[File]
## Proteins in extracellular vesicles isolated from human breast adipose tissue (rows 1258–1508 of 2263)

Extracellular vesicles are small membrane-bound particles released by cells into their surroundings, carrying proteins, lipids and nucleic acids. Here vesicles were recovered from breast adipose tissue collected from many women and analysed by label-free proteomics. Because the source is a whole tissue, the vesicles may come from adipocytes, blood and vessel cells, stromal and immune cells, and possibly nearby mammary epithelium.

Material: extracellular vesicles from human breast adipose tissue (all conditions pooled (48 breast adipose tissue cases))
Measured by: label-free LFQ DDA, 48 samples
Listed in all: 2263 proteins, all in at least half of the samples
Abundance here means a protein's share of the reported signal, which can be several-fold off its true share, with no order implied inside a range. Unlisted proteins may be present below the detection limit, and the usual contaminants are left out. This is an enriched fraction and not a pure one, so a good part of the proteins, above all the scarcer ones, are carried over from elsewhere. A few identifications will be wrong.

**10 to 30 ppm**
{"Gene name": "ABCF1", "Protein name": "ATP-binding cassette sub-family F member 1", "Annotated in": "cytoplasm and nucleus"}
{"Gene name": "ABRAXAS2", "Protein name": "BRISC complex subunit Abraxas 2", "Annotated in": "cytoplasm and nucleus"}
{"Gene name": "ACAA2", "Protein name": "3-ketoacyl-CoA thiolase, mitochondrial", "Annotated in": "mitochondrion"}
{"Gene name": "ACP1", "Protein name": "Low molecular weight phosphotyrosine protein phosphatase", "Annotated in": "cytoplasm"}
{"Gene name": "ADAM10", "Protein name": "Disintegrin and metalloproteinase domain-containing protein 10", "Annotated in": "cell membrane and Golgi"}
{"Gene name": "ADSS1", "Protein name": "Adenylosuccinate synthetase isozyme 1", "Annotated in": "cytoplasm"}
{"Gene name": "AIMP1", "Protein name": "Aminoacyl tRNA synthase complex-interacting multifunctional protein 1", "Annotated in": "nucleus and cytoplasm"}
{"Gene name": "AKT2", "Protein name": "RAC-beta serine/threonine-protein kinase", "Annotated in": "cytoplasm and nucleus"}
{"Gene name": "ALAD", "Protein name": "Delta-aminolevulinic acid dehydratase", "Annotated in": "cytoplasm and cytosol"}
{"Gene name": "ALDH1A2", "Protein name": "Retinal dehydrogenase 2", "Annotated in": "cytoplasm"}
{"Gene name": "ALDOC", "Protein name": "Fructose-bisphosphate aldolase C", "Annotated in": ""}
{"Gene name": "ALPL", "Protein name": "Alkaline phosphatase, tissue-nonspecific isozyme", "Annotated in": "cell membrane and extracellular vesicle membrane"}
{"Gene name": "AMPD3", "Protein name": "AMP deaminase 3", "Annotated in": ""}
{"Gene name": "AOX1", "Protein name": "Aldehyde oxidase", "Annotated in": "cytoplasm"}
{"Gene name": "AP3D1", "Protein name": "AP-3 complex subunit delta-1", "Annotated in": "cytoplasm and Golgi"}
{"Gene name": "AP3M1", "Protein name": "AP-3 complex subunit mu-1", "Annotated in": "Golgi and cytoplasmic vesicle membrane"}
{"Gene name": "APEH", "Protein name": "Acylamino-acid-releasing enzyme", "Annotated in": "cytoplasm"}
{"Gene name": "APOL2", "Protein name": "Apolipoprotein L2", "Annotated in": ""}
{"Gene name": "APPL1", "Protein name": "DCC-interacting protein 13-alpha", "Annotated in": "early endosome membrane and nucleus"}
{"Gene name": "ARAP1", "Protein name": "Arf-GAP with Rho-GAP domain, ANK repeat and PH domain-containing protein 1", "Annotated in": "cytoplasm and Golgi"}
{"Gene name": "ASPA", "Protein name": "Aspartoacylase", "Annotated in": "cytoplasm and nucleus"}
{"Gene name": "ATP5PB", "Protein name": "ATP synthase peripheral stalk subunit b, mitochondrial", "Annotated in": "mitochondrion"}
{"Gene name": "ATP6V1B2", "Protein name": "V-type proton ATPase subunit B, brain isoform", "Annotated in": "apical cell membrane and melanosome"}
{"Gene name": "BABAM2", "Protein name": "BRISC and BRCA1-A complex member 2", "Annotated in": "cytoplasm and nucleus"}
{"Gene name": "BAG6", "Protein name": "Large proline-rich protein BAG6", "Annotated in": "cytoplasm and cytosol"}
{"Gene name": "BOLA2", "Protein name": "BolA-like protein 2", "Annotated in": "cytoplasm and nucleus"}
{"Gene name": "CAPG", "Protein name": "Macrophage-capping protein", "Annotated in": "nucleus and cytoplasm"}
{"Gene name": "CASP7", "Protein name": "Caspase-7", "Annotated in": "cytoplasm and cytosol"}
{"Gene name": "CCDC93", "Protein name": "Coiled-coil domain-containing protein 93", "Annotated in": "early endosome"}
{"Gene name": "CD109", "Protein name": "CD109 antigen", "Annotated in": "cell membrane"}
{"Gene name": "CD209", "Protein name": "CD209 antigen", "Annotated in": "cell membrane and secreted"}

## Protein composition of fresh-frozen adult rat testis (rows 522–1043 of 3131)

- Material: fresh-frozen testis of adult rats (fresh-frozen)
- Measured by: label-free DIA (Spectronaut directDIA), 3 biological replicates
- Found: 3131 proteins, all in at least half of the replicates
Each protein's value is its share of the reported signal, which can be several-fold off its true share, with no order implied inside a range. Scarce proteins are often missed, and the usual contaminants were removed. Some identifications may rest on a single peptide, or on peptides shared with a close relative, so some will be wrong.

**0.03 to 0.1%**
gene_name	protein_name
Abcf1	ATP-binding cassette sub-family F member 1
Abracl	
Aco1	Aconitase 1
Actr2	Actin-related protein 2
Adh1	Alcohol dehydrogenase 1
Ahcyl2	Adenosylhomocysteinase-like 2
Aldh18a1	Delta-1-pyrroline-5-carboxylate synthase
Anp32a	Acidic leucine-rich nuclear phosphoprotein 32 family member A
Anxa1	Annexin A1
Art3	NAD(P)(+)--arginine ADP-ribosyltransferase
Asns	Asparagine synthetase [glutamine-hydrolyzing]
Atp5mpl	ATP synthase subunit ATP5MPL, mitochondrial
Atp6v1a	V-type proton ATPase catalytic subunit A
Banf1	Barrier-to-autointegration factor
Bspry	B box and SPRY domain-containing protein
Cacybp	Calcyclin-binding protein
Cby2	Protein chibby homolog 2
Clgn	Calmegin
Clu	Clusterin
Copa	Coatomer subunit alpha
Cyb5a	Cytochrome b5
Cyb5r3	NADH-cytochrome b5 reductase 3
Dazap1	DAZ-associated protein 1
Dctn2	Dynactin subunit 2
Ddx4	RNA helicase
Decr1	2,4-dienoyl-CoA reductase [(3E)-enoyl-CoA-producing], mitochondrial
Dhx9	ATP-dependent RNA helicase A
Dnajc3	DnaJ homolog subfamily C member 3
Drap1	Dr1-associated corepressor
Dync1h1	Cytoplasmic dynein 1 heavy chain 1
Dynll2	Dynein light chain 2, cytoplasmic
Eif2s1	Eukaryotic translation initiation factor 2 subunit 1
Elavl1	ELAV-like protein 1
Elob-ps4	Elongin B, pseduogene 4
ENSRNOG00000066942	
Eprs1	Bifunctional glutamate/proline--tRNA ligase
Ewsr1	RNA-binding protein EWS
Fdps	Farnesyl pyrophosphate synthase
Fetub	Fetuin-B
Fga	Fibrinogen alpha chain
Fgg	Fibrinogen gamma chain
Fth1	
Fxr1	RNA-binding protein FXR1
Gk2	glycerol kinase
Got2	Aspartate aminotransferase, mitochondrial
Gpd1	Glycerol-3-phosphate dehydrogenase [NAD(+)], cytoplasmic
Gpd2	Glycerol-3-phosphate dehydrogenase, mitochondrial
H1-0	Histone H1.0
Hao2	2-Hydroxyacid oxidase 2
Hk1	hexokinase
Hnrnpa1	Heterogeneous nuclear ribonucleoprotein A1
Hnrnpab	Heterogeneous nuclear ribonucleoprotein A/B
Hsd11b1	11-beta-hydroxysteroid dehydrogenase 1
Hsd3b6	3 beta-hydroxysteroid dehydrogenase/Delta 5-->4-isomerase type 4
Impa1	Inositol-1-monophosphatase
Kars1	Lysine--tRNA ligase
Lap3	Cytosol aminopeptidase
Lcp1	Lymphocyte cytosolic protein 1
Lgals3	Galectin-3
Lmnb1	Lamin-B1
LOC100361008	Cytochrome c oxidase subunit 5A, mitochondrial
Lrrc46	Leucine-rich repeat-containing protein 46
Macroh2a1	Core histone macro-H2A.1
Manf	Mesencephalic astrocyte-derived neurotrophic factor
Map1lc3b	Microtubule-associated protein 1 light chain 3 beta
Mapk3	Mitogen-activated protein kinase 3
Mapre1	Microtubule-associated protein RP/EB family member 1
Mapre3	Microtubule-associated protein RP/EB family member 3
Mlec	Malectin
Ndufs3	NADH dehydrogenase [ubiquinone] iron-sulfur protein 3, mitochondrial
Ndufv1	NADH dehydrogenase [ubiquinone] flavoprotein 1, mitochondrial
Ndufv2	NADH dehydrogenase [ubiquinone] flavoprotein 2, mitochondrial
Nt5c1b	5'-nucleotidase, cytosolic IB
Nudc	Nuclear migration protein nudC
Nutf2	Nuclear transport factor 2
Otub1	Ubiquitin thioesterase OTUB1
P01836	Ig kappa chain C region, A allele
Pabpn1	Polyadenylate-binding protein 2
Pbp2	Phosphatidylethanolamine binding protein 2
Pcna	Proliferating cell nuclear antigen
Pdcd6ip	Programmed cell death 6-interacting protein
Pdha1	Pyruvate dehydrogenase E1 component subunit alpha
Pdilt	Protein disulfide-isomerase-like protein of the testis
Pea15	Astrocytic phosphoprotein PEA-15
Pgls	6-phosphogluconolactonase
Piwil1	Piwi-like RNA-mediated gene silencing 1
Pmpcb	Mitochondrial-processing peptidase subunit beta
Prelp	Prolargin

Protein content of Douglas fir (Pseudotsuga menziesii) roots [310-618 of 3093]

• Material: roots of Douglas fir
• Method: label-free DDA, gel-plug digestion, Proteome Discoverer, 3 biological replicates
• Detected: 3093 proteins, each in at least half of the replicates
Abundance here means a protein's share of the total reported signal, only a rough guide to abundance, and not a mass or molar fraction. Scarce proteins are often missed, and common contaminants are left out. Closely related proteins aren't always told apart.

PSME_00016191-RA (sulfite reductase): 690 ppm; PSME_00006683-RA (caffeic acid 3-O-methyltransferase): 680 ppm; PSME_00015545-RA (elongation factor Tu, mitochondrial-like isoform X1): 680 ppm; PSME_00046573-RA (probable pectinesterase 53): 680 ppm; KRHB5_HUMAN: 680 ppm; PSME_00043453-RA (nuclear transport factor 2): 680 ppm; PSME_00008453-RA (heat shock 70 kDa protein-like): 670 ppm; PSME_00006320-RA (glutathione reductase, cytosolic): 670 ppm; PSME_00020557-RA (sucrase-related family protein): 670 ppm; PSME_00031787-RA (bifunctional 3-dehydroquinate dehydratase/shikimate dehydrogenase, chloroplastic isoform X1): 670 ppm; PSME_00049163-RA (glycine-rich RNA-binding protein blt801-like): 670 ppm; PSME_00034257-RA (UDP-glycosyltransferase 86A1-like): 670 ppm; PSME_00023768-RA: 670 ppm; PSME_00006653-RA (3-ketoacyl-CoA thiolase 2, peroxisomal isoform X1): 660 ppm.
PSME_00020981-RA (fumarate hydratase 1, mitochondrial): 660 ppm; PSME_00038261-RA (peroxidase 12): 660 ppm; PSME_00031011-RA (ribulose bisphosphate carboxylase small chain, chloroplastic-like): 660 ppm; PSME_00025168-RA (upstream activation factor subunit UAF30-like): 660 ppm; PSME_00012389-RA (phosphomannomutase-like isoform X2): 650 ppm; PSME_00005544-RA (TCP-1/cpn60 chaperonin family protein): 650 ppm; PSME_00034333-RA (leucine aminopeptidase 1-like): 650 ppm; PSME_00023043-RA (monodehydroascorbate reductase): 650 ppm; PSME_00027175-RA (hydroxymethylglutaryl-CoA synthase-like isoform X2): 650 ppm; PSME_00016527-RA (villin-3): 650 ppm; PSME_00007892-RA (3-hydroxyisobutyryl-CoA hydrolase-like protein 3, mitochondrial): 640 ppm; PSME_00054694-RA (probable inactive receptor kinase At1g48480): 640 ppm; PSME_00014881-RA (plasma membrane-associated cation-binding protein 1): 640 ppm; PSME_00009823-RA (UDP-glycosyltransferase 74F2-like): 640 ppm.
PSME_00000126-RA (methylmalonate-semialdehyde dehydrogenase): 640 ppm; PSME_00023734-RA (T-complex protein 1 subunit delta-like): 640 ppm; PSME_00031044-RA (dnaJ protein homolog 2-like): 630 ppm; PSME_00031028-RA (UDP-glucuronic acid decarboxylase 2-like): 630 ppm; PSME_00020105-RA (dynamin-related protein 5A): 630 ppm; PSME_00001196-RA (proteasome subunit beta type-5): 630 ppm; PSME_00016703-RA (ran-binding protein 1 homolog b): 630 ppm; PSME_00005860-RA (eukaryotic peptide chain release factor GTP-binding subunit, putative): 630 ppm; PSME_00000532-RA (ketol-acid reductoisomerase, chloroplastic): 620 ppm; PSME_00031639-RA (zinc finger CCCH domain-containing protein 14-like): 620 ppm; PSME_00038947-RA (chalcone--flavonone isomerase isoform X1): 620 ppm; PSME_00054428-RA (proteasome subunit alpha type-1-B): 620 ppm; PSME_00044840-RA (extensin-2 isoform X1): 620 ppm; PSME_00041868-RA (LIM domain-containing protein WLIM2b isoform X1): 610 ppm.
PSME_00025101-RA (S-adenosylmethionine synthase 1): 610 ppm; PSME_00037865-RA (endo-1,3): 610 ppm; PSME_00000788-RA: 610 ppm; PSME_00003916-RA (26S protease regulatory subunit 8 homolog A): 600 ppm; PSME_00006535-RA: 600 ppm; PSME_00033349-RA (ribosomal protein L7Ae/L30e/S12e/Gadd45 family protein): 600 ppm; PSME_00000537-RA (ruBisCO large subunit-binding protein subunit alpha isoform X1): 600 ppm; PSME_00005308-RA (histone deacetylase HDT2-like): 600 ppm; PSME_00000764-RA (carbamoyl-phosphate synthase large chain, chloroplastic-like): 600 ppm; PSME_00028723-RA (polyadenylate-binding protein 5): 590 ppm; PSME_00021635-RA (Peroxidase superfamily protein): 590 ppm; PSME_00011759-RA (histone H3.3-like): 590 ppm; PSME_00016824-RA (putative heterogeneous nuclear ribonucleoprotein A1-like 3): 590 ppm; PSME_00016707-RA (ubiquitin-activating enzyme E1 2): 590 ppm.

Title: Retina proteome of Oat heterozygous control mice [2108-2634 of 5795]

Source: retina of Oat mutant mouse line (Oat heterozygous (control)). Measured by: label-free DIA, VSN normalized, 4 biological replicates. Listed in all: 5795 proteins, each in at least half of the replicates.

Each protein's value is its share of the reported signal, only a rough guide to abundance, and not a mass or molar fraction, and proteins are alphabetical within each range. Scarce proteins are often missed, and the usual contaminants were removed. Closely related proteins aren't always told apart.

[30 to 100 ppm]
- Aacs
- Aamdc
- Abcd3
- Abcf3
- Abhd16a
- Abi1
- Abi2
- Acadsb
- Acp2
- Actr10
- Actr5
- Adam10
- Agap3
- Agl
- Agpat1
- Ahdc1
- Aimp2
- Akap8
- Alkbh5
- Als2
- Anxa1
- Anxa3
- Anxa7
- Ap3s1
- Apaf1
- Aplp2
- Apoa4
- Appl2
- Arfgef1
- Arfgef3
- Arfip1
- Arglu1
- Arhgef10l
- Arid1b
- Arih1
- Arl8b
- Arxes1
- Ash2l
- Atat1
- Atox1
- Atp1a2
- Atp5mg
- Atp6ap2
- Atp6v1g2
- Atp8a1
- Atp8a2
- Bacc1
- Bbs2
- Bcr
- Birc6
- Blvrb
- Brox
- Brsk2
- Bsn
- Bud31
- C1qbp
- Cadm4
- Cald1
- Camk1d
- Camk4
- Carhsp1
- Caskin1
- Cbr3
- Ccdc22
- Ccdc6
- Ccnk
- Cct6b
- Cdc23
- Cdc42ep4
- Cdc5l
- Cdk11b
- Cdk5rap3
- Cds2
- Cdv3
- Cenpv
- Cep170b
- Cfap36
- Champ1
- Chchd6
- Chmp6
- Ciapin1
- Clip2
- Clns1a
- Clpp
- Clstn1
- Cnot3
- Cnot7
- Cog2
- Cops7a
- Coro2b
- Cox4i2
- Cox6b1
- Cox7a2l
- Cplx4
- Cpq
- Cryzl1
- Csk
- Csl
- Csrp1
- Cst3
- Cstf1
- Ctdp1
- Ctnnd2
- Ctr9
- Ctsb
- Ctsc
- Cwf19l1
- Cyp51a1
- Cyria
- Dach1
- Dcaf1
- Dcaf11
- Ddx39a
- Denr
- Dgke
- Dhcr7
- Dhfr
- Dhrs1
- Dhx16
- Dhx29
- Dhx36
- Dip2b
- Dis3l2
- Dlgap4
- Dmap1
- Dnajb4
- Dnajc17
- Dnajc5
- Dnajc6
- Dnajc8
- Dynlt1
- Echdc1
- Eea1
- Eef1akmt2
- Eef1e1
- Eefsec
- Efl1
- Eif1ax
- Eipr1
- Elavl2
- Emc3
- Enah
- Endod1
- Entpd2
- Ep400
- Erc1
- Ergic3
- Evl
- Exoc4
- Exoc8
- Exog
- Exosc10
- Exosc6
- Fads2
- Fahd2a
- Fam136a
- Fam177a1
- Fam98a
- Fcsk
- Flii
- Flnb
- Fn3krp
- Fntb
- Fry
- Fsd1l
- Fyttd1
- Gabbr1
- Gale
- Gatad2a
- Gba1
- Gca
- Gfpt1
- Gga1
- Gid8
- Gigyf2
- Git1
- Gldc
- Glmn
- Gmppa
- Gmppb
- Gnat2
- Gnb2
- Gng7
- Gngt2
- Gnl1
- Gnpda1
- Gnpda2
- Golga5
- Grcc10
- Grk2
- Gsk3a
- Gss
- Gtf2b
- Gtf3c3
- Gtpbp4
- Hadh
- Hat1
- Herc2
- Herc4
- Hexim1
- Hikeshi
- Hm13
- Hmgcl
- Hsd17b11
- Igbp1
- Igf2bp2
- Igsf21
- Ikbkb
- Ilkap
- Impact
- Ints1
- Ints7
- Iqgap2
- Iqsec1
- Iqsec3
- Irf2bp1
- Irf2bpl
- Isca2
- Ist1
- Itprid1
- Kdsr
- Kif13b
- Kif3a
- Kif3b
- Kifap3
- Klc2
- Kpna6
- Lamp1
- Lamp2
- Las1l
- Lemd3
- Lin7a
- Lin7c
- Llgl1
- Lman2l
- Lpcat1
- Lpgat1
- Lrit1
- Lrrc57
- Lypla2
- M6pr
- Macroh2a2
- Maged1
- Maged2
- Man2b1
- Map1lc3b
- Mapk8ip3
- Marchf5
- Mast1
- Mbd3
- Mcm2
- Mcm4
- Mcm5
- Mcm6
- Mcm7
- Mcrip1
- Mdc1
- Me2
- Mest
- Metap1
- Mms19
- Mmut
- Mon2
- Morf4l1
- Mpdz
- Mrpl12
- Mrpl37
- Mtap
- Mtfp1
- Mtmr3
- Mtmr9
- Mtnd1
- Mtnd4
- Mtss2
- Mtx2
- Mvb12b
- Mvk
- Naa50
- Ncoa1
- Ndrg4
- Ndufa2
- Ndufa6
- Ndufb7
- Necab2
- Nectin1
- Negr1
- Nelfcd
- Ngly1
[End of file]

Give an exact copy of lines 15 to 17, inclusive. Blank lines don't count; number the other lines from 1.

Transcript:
{"Gene name": "AKT2", "Protein name": "RAC-beta serine/threonine-protein kinase", "Annotated in": "cytoplasm and nucleus"}
{"Gene name": "ALAD", "Protein name": "Delta-aminolevulinic acid dehydratase", "Annotated in": "cytoplasm and cytosol"}
{"Gene name": "ALDH1A2", "Protein name": "Retinal dehydrogenase 2", "Annotated in": "cytoplasm"}